If you are thinking about making the jump from living in a traditional house to living fulltime in a motor home, you’ll need to do a few reality checks first. Living fulltime in a motor home is an incredibly different experience—in many ways—than living in a stationary house or building. There are many things that you need to consider before making the transition to living in a motor home, and it is definitely not a decision that should be lightly made. You will want to consider all of the pros and cons of living in a motor home and discuss them with anyone who will be living with you—your spouse, children, etc. It’s important that the decision to live in a motor home be made with plenty of knowledge and a positive attitude. It won’t do you any good to just jump right into motor home living without considering the thoughts of your family or without considering the potential complications.
To make sure you know what you’re getting into with your potential decision to live fulltime in a motor home, let’s cover the basic disadvantages and benefits of motor home living. Some of them might just surprise you!
When you live in a home, you probably take simple things like using the television, plugging in your laptop, and other energy-powered devices for granted. In a motor home, energy can be expensive and limited. Many motor homes only have a certain amount of energy output available, even with large house batteries, and things like laptops and televisions are energy suckers. Many motor home ‘residents’ report that they have to make frequent stops to cafes, bookshops and other public spaces where they can charge their laptops. This can be a major pain if you are someone who frequently uses your laptop, or if you have to use your laptop for work. This can be somewhat fixed by fitting your motor home with solar panels—this can cut down on energy costs while giving you more energy output for laptops and other gadgets.
Modern RVs can be pretty big, but they are nothing compared to the size of most modestly sized homes. If you are someone that needs “your own” space at home and you intend to live with a family, motor home living might not be for you—there simply isn’t room for everyone to have their own little private space in the vehicle. One solution to this in many motor homes is to install curtains which can be drawn up over little areas, giving at least some modest ‘space.’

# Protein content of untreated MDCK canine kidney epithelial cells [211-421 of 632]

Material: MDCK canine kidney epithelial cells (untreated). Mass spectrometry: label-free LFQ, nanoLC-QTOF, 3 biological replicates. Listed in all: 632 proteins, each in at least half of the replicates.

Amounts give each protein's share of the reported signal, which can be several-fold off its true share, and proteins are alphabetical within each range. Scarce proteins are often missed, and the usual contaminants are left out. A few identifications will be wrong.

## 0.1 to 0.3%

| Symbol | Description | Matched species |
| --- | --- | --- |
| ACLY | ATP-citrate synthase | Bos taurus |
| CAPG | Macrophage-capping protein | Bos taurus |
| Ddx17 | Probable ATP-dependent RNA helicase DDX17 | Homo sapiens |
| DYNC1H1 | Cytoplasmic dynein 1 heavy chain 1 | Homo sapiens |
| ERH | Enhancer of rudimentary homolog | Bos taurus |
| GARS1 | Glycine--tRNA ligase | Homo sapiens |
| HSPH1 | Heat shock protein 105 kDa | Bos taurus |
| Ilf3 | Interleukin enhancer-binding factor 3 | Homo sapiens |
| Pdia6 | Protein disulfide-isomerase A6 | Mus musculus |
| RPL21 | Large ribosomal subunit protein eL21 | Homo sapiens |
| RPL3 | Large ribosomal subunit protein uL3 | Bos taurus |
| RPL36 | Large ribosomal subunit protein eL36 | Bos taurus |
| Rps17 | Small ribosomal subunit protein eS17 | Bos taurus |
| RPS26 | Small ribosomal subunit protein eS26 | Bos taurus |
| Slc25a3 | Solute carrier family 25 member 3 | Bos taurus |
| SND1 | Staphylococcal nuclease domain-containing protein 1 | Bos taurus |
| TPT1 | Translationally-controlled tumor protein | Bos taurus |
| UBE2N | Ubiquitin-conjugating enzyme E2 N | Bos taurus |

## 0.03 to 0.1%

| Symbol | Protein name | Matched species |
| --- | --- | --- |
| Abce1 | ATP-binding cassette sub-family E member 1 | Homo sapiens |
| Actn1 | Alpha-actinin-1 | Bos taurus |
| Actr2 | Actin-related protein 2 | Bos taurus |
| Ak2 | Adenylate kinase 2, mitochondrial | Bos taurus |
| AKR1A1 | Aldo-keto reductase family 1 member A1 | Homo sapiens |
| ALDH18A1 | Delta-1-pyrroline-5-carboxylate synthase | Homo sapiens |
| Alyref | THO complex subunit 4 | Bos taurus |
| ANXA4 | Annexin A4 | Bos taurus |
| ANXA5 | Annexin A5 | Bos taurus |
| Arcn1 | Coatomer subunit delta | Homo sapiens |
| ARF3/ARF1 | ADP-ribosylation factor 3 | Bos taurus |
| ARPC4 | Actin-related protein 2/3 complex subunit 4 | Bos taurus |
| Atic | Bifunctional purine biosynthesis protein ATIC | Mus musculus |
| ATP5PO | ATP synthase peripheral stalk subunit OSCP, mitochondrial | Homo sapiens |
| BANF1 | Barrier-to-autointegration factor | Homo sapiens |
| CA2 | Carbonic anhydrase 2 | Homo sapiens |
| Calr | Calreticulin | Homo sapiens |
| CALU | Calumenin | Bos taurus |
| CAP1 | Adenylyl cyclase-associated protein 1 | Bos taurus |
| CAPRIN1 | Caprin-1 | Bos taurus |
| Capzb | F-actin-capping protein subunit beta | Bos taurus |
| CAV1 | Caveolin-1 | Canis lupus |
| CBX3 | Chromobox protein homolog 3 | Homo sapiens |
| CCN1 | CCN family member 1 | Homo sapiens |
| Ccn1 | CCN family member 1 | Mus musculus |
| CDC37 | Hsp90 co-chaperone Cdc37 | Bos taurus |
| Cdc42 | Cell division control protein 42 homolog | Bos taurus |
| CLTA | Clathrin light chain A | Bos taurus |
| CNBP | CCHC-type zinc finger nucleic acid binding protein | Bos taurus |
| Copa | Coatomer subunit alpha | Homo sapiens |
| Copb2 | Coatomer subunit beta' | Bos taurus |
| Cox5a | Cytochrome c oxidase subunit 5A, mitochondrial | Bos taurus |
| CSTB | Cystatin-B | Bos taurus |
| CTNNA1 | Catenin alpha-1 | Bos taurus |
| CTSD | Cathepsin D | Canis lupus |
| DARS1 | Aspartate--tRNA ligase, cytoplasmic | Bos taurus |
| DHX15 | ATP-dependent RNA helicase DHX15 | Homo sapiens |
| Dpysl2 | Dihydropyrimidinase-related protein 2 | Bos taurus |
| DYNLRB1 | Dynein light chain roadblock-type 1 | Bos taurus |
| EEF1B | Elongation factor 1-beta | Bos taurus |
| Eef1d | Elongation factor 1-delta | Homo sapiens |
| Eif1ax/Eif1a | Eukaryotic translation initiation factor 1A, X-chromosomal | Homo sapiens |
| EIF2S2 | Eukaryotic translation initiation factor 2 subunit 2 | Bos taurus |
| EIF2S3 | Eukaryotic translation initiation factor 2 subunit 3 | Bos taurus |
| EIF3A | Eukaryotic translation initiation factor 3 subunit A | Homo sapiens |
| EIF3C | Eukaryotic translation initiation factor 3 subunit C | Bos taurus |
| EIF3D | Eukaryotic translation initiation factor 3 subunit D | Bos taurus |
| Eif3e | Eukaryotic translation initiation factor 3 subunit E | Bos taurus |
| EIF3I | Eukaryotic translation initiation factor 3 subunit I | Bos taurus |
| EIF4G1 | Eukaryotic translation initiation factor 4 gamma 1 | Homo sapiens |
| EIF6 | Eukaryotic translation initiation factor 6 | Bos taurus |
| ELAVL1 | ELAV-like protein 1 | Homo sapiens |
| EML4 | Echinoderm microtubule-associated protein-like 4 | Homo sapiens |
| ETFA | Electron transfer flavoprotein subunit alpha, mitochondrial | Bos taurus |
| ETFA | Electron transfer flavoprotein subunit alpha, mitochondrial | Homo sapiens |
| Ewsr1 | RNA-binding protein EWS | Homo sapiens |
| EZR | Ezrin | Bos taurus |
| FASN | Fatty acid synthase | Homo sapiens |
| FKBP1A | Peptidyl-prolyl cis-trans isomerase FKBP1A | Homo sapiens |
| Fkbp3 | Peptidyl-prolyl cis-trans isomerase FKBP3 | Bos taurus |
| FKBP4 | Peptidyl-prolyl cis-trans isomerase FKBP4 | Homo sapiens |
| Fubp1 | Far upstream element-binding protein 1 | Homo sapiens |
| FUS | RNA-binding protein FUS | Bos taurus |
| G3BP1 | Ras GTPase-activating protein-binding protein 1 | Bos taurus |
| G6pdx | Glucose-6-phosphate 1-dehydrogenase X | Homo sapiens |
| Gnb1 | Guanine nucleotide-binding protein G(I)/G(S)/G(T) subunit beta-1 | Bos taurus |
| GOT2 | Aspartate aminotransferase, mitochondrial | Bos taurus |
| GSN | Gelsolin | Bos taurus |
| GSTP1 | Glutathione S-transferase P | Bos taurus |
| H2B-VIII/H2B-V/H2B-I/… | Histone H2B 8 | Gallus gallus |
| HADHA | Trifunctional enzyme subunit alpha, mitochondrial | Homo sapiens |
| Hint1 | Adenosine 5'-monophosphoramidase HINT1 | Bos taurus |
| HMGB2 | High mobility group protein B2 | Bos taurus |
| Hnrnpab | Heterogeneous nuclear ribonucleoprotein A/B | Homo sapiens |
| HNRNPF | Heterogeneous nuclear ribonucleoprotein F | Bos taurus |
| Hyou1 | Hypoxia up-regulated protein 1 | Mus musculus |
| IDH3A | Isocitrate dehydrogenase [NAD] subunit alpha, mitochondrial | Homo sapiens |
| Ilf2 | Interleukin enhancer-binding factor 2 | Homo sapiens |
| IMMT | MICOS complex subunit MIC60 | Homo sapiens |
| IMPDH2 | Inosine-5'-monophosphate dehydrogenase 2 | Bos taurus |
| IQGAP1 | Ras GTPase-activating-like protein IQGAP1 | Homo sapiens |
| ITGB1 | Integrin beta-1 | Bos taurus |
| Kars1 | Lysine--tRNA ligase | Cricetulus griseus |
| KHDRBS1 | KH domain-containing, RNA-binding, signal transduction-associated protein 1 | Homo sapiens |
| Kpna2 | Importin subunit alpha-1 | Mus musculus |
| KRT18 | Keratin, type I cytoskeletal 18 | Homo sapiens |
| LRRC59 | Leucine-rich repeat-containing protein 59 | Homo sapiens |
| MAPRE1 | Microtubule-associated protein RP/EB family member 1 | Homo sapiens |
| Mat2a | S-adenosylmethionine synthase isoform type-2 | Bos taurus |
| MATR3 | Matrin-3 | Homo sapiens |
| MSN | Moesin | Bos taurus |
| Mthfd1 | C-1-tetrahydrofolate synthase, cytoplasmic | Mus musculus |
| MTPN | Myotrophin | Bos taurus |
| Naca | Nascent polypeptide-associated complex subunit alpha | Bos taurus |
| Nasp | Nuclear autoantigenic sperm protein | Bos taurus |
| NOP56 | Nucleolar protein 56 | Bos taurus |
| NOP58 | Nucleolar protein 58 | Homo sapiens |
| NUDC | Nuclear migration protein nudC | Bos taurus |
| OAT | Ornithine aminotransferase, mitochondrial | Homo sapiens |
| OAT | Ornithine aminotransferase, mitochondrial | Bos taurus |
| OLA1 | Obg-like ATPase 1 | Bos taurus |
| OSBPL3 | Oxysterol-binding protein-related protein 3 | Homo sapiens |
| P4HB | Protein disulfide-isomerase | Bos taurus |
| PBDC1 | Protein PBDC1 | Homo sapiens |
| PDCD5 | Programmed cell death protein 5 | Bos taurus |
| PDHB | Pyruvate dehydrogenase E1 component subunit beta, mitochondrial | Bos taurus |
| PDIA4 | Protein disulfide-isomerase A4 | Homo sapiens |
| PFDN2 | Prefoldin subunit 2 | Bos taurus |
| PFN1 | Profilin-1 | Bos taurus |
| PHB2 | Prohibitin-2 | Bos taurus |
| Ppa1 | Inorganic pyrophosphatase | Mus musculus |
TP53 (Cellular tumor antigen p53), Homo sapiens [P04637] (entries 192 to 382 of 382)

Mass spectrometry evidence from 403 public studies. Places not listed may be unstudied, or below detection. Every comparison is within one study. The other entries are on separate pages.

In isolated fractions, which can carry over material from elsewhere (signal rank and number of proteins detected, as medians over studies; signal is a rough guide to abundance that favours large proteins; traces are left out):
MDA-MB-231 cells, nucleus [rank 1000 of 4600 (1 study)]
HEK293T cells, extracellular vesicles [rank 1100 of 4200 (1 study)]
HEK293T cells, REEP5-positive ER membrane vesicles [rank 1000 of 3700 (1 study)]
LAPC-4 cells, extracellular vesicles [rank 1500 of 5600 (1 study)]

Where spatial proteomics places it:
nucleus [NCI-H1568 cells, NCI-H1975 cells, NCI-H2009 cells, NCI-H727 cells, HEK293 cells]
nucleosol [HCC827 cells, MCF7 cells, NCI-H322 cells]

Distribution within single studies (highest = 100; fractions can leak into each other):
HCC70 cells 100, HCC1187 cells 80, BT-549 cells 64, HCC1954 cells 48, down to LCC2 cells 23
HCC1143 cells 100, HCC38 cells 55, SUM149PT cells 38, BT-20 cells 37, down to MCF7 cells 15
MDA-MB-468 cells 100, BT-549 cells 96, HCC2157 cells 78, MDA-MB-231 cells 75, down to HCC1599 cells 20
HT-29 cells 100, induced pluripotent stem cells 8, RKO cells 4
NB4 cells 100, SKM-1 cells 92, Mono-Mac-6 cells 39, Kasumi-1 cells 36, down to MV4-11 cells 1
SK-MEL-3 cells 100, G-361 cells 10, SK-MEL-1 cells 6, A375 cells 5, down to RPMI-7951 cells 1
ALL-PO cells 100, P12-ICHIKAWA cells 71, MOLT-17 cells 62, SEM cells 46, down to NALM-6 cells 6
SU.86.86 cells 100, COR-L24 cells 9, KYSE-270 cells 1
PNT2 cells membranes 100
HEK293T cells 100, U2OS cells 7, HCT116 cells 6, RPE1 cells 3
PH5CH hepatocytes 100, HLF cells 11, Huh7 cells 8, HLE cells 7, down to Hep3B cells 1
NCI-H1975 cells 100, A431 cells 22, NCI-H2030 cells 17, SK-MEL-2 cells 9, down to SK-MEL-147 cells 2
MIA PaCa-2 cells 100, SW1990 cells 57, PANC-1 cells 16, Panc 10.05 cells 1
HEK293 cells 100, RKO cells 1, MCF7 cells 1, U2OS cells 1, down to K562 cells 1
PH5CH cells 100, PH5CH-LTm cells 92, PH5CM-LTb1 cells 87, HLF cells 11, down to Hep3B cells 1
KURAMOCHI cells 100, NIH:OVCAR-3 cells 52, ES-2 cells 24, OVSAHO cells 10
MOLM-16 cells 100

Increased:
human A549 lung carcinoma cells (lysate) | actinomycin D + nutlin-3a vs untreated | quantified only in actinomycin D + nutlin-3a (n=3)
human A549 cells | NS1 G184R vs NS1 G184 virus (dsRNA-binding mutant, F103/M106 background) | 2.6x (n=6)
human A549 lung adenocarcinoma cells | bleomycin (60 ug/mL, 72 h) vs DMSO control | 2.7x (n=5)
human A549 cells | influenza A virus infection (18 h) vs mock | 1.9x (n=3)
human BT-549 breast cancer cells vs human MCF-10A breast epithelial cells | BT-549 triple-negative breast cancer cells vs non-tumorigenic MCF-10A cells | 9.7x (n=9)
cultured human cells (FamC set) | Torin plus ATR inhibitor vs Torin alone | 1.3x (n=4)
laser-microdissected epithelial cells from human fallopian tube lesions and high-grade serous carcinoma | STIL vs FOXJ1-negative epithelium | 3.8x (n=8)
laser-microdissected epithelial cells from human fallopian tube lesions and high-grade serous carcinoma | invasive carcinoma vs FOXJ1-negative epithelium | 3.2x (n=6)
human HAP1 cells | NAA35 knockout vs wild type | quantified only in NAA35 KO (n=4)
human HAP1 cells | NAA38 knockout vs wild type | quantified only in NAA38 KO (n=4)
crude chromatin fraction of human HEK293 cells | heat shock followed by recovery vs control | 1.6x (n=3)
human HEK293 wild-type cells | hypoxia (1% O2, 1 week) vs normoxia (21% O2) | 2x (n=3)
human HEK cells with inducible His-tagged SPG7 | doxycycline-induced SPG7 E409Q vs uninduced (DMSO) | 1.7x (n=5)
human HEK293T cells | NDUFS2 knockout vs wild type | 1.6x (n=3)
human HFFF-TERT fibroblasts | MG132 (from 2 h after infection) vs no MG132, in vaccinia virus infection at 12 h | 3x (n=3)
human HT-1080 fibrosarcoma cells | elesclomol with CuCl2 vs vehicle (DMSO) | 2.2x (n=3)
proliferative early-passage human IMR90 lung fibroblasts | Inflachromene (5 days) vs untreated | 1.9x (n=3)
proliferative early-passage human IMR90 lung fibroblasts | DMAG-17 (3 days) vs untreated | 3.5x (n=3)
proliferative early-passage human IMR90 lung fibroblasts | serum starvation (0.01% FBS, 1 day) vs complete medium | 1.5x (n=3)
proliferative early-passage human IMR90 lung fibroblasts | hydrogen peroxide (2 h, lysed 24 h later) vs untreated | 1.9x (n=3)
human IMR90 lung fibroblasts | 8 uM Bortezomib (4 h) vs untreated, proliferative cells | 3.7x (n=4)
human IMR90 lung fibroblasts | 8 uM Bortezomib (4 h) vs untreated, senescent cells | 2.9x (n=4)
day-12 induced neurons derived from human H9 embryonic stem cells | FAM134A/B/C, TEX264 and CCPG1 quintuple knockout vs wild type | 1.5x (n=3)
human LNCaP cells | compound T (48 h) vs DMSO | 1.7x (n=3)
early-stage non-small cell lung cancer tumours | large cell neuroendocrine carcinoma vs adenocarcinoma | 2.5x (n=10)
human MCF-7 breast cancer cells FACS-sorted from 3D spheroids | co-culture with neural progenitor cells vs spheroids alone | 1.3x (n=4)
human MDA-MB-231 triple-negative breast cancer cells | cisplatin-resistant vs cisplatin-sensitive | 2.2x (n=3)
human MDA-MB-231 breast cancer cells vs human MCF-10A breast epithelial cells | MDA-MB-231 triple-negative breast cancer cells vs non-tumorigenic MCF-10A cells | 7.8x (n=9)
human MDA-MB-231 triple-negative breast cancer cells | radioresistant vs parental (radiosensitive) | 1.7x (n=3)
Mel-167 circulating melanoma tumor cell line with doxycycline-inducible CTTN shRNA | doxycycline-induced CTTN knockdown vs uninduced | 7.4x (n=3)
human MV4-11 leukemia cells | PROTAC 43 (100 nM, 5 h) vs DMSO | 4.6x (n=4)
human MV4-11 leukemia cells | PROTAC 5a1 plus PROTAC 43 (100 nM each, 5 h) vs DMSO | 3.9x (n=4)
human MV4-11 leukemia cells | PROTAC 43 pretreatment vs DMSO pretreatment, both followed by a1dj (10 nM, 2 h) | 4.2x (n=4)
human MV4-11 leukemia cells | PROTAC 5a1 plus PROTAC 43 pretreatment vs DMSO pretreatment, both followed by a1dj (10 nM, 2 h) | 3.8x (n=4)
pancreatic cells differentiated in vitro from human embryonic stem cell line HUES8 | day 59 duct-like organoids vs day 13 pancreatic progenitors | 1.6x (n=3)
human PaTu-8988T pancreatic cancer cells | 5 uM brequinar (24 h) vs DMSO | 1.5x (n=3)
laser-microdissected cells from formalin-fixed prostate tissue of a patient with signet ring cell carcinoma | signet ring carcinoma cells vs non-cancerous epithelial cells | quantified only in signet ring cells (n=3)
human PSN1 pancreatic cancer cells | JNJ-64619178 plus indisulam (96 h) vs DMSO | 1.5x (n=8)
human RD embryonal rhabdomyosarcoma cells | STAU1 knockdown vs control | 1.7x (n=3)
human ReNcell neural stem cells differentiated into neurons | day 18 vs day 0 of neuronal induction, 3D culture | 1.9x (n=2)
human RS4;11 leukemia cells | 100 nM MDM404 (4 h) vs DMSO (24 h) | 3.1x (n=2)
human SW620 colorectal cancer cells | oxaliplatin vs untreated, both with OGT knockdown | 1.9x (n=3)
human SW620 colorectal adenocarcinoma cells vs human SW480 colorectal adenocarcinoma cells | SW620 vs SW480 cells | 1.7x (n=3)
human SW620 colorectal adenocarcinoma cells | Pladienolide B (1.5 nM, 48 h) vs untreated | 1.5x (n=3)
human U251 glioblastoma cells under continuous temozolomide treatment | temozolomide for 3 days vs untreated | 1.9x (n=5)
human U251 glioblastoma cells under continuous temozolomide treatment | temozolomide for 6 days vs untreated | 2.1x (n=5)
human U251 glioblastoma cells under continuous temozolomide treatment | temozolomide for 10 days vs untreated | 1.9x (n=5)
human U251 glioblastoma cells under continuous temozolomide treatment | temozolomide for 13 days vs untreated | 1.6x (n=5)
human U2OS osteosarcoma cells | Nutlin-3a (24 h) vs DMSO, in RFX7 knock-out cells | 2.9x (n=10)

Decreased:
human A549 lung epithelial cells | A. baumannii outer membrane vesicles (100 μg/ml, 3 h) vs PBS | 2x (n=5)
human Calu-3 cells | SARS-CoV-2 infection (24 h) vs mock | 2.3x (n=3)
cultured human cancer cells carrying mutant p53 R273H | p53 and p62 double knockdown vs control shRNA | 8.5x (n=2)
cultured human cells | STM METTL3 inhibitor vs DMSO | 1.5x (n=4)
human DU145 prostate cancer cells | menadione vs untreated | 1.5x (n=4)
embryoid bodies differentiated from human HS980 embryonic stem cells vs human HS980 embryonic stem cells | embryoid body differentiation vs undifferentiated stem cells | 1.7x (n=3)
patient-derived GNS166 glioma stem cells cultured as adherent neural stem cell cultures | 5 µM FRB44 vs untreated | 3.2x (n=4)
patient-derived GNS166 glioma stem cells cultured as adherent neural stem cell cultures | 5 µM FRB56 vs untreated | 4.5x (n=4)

Another big disadvantage reported by many motor home enthusiasts is that it can be a pain to find somewhere to park in big cities. Many big cities are simply not equipped to handle motor homes, and may only have one or two RV parks—which are usually packed tight and very expensive.
Do you ever feel tied down by your possessions? The biggest benefit of fulltime motor home living reported by countless people is that they feel much “freer” now that their homes—and the bulk of, if not all, of their possessions—are what they can travel with. Living in a motor home fulltime gives you the freedom of only buying and having what you need, cutting down on boxes of junk that tend to accumulate over time in traditional homes. With motor homes, there simply isn’t the space!
Another advantage to living in a motor home fulltime is that the cost of living tends to be relatively cheap. There are many RV parks and camps which allow long-term parking which can cost anywhere from $5 to $65 a night. The ritziest parks may cost you over $100 a night, but many people find that unless you’re looking for a “luxury” experience, there’s no need to go anywhere but an old fashioned RV park. Many of these areas have water/electricity/etc hookups available, and some even have other amenities like community pools, dining areas, and other hotel-like facilities. Many motor home residents also like to stealth park and boondock, aka, park somewhere overnight for free. They might park in parking lots, in public woods, rest stops, or other free areas.
So, is fulltime motor home living for you? It can be a big chance and a hassle for first-timers. There are many things to consider before making the decision to live in a motor home full time… but if you’re looking for something new to try and are willing to put in the hard work necessary to start an new life in a motor home, then why not give it a try!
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